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Scammers using fake PayPal emails stole over £1m in the UK in last quarter

Fraudsters tricked Brits into sending over £1m worth of goods to them that they hadn't paid for

National fraud and cyber crime reporting centre Action Fraud said over 3,000 online crimes saw UK online sellers lose more than £1m to fraudsters in just three months.

Fraudsters duped people selling goods online through faking PayPal payment confirmation emails, which coaxed them into sending goods that had not been paid for.

A total of £1.12m worth of goods were stolen between October and the end of December in 2019, according to Action Fraud.

The organisation said scammers sent the victims emails that appeared to be from PayPal, confirming they had received payment for sold goods. They then sent emails requesting a tracking number, which hurries the seller. The victims then sent the goods without checking.

Pauline Smith, director at Action Fraud, said fraudsters will go to great lengths to target people on online marketplaces. “It’s really important to follow our advice to help protect yourself and always trust your instincts – criminals will try to make unusual behaviour, such as asking for a tracking number before you have sent the item, seem like a legitimate request.”

Action Fraud said victims were largely selling electronics, vehicles, phones and household furniture via online marketplace platforms.

While these platforms have tight IT security in place, fraudsters pray on human fallibilities to dupe people. A spokesperson for eBay encouraged all of its members to take precautions to improve the level of security protection on their accounts. “Don’t get caught by fake payment emails, and always confirm you’ve received a PayPal payment before sending an item – check your PayPal account and ensure the payment icon in your My eBay is highlighted.”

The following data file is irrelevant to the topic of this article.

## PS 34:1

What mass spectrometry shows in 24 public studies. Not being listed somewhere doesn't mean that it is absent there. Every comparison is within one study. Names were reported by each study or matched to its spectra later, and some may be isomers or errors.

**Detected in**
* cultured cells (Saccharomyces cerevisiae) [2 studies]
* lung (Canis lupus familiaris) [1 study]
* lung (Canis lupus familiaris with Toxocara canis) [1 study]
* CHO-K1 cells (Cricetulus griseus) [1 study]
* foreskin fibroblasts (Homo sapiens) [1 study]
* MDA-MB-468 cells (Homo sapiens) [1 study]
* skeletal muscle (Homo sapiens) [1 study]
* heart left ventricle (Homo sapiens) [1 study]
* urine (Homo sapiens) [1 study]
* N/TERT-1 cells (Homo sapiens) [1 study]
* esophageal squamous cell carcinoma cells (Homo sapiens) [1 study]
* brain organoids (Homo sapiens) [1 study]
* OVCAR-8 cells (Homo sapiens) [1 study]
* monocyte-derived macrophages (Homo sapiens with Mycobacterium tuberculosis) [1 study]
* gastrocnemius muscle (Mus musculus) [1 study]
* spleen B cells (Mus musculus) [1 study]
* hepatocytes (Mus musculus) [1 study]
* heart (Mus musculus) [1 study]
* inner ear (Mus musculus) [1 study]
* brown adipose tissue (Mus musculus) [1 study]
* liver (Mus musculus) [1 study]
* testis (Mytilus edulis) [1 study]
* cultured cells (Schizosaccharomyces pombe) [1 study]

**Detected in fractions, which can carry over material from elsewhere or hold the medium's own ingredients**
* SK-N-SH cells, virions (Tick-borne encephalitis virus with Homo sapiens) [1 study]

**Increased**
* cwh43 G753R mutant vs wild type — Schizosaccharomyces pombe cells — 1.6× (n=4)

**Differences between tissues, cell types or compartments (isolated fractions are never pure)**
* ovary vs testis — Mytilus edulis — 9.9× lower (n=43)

Read more about Action Fraud

Action Fraud recommends sellers be aware of the warning signs that your buyer is a scammer. “Don’t be persuaded into sending anything until you can verify you’ve received the payment.” It also advices people not to click on links or attachments in suspicious emails, and not to respond if asked for personal or financial details.

“Listen to your instincts: if something feels wrong, then it’s usually right to question it,” Action Fraud said.

PayPal said it goes to great lengths to protect customers, but said: “There are still a few simple precautions we should all take to avoids scams,” adding that if you think you’ve received a phishing email, you can forward it to spoof@paypal.com without changing the subject line, and it will tell you if is fraudulent.

Click here for more PayPal advice.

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